News Stay informed about the latest enterprise technology news and product updates.

CIOs cautious about hiring

Do you believe the recovery is for real? A new study found that many CIOs still need convincing.

A new survey finds that while spending is picking up on some IT projects, CIOs are still generally cautious about their third quarter hiring intentions.

Robert Half Technology (RHT) in San Francisco analyzed interviews with 1,400 CIOs from a random sample of U.S. companies with more than 100 employees and found that 8% plan to add IT staff during the third quarter. Another 3% said they were planning cutbacks, while 88% expected to maintain current personnel levels.

The research firm found that 51% of the CIOs who plan to hire new IT staff in the third quarter cited business expansion as the main reason and found that the number of CIOs talking about business expansion has increased steadily over the past two quarters.

Systems upgrades and projects designed to increase customer and end-user support were the next biggest reasons for hiring.

"There were a lot of (projects) during the economic downturn that were shelved and are now getting picked back up," said Jeff Markham, metro market manager for RHT. "A lot of the technology investments, initiatives and projects that were undertaken during the boom time are now reaching or getting close to their lifecycle" and need to be upgraded.

For more information

Which IT skills are hot? Which are not?

Need some advice on hiring and retaining your best people?

Three months ago, some CIOs were in hiring mode.

Other analysts think that new jobs are on the way.

Markham said that projects most likely to get greenlighted fall into the areas of customer intelligence and CRM because they are seen as key to cutting costs and increasing revenue. "Right now profit is king," Markham said. "Projects that… can either increase profits directly or indirectly or decrease costs are projects that are getting done."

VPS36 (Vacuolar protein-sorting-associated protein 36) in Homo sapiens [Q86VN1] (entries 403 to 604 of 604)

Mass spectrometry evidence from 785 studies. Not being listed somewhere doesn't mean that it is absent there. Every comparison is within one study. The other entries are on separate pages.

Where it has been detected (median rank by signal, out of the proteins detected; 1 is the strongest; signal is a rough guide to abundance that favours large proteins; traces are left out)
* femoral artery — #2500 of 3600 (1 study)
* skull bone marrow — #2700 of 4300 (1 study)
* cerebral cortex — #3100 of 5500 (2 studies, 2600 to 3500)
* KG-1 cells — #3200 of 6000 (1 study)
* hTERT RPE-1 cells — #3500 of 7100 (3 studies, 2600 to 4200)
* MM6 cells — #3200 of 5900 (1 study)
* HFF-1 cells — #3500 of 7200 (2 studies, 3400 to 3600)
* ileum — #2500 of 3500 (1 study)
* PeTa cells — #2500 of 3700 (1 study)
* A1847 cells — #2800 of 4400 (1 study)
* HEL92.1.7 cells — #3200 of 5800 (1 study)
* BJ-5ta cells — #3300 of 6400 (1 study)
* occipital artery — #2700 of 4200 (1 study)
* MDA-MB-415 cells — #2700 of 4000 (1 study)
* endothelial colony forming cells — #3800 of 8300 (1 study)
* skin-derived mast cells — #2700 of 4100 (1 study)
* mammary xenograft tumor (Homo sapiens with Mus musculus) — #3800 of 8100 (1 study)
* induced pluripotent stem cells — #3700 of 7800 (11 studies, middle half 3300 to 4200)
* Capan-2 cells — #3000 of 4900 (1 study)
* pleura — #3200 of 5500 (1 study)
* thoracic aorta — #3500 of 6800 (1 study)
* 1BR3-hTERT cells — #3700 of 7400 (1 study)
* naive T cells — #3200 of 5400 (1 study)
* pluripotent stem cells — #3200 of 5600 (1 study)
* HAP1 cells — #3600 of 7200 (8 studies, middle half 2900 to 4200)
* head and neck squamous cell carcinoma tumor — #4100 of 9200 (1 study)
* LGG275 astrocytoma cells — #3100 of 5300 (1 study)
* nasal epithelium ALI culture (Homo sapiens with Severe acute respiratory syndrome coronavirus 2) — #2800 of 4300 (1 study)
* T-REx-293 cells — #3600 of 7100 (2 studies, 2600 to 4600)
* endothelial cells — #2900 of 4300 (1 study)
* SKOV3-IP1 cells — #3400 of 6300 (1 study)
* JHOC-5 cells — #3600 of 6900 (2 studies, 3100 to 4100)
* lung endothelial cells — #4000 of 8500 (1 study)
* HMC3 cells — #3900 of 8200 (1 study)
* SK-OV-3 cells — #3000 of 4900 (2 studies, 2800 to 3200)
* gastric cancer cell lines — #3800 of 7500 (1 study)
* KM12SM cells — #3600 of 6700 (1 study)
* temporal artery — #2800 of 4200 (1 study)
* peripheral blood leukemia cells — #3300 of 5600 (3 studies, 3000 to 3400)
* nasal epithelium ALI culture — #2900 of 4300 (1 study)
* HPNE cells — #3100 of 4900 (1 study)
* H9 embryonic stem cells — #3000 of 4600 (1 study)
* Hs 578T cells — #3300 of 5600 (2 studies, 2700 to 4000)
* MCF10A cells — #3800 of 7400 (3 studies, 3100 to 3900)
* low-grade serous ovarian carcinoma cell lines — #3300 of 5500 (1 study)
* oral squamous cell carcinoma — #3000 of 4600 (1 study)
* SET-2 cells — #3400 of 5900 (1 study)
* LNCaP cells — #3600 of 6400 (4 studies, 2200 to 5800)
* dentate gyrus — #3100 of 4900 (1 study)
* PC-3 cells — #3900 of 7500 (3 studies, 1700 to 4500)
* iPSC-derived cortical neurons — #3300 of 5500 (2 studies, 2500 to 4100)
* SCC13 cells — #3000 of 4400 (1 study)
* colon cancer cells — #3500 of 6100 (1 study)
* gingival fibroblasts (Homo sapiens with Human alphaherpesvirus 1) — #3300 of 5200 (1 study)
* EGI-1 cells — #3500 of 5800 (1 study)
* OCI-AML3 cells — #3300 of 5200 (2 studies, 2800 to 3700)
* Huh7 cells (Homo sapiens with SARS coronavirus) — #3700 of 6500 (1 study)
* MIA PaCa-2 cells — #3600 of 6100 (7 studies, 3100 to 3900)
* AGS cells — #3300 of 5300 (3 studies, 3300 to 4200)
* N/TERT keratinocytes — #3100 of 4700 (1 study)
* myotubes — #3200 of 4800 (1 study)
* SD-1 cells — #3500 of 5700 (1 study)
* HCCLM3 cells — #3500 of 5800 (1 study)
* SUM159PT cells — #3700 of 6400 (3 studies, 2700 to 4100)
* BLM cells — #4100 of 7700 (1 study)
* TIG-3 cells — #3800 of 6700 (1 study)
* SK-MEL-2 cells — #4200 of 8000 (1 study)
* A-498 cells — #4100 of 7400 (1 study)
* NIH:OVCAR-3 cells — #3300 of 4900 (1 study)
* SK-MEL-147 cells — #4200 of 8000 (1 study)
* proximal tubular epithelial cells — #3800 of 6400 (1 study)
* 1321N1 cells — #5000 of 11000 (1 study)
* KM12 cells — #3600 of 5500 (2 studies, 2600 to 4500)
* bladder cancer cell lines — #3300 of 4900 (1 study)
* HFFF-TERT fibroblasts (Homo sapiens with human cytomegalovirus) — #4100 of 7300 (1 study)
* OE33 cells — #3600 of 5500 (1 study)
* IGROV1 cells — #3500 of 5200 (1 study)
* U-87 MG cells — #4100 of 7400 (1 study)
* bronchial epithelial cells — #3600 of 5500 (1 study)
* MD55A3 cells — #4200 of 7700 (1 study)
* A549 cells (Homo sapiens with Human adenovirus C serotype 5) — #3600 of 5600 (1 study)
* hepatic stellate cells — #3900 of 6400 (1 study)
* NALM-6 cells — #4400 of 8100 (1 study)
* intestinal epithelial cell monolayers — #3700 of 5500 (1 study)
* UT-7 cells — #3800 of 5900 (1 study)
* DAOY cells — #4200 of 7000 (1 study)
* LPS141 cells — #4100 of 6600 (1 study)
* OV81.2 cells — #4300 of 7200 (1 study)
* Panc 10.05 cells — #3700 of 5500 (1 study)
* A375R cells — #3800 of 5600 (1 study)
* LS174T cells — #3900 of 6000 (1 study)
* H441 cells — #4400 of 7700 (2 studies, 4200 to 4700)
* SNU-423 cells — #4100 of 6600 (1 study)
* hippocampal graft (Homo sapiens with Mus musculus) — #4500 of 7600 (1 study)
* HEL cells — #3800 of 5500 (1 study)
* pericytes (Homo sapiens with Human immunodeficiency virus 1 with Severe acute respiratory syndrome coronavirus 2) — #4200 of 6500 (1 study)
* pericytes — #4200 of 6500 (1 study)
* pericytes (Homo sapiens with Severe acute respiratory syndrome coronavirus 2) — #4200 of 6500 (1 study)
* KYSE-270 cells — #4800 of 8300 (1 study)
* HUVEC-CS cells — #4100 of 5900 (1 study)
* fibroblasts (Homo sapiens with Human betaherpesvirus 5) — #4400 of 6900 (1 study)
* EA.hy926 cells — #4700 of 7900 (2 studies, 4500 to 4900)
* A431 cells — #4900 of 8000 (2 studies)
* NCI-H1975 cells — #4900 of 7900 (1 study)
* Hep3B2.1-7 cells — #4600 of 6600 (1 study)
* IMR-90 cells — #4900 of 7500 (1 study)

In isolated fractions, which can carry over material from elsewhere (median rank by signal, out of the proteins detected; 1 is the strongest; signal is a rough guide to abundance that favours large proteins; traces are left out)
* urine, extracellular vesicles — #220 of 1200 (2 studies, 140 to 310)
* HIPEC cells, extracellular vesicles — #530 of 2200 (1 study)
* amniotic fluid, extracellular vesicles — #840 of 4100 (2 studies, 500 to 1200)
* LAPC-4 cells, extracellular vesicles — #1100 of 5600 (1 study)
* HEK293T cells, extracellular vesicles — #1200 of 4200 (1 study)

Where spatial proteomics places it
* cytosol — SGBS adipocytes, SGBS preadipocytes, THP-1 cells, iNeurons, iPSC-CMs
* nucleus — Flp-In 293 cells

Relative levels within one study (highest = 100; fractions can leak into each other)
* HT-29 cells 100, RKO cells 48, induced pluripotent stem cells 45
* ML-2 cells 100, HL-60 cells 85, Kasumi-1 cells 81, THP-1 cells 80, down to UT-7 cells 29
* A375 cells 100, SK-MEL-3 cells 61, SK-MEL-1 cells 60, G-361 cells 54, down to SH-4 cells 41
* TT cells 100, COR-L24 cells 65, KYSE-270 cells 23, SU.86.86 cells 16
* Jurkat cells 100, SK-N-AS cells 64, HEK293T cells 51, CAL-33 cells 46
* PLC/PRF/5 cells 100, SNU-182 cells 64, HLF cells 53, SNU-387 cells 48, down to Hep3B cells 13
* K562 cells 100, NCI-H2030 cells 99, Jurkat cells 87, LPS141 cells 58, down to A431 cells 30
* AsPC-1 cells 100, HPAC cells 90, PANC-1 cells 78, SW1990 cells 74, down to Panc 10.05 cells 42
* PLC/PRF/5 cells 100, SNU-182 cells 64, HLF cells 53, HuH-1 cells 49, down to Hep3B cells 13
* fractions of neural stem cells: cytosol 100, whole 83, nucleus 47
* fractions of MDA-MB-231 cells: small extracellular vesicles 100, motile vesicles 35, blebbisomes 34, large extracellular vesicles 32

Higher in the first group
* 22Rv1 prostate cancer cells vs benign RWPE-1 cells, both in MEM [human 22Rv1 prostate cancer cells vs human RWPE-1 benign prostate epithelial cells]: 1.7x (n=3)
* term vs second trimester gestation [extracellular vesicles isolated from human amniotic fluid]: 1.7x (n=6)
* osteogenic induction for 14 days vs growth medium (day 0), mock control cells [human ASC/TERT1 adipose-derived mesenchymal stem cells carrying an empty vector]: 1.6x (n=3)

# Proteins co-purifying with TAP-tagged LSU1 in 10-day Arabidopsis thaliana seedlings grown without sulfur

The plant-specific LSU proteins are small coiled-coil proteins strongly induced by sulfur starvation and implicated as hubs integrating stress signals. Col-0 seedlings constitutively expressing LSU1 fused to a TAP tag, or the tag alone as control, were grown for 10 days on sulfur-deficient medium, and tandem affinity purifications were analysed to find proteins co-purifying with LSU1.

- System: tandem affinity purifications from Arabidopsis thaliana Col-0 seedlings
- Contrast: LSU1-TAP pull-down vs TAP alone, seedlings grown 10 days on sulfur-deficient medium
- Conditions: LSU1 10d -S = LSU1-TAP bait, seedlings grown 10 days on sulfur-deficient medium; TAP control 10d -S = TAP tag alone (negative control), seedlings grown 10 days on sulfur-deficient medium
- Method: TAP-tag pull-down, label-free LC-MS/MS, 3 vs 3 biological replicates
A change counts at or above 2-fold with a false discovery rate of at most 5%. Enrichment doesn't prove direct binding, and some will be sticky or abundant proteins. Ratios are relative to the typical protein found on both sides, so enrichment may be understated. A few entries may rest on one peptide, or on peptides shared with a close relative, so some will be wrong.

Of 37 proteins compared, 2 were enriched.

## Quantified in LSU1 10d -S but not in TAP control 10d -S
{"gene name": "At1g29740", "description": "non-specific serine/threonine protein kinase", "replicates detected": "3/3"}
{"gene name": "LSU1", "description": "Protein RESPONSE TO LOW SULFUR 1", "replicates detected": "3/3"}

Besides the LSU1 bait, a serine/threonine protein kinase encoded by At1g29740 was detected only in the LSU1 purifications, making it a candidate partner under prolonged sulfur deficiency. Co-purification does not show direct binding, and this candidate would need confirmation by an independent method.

The CIO survey also found that Microsoft Windows administration remains the skill set most CIOs are looking for in perspective employees. RHT said that executives at the largest companies are most optimistic about upcoming hiring plans, and the largest employment growth is forecast to occur in the West North Central and Mid-Atlantic U.S. states.

About 84% of all CIOs interviewed cited Microsoft Windows administrations skills when asked which skills were needed most within their IT departments. Visual Basic development and Check Point firewall administration skills ranked second and third among desired skills, with 46% and 41% of the responses respectively.

Technology executives in the business services sector are most optimistic about hiring. The survey found that 15% of CIOs in this sector plan to add employees, and 2% expect cutbacks. The net 13% hiring increase here is eight percentage points above the national average. CIOs in the wholesale and finance and insurance and real estate industries forecast a net 8% hiring increase in the third quarter.

"I think in general that most CIOs are continuing to wait and see if the recovery is real," said Tom Bishop, the CTO of the Austin, Texas-based VIEO, a management appliance vendor. "I think the economic conditions of the last several years are still fresh in peoples' minds."

Bishop said that a number of uncontrollable economic factors such as potential terrorist attacks on the U.S., the price of oil and the upcoming presidential election figure into CIOs cautious outlook on hiring. "All of those things are being factored into a set of thinking that says, 'you know we can afford to wait one more quarter and see what is going to happen to the economy,'" he said.

"I think that organizations have to make a basic risk assessment that looks at the likelihoods of different economic conditions and the appropriate spending profiles to take in each of those different scenarios."

Dig Deeper on IT staff development and retention

Start the conversation

Send me notifications when other members comment.

Please create a username to comment.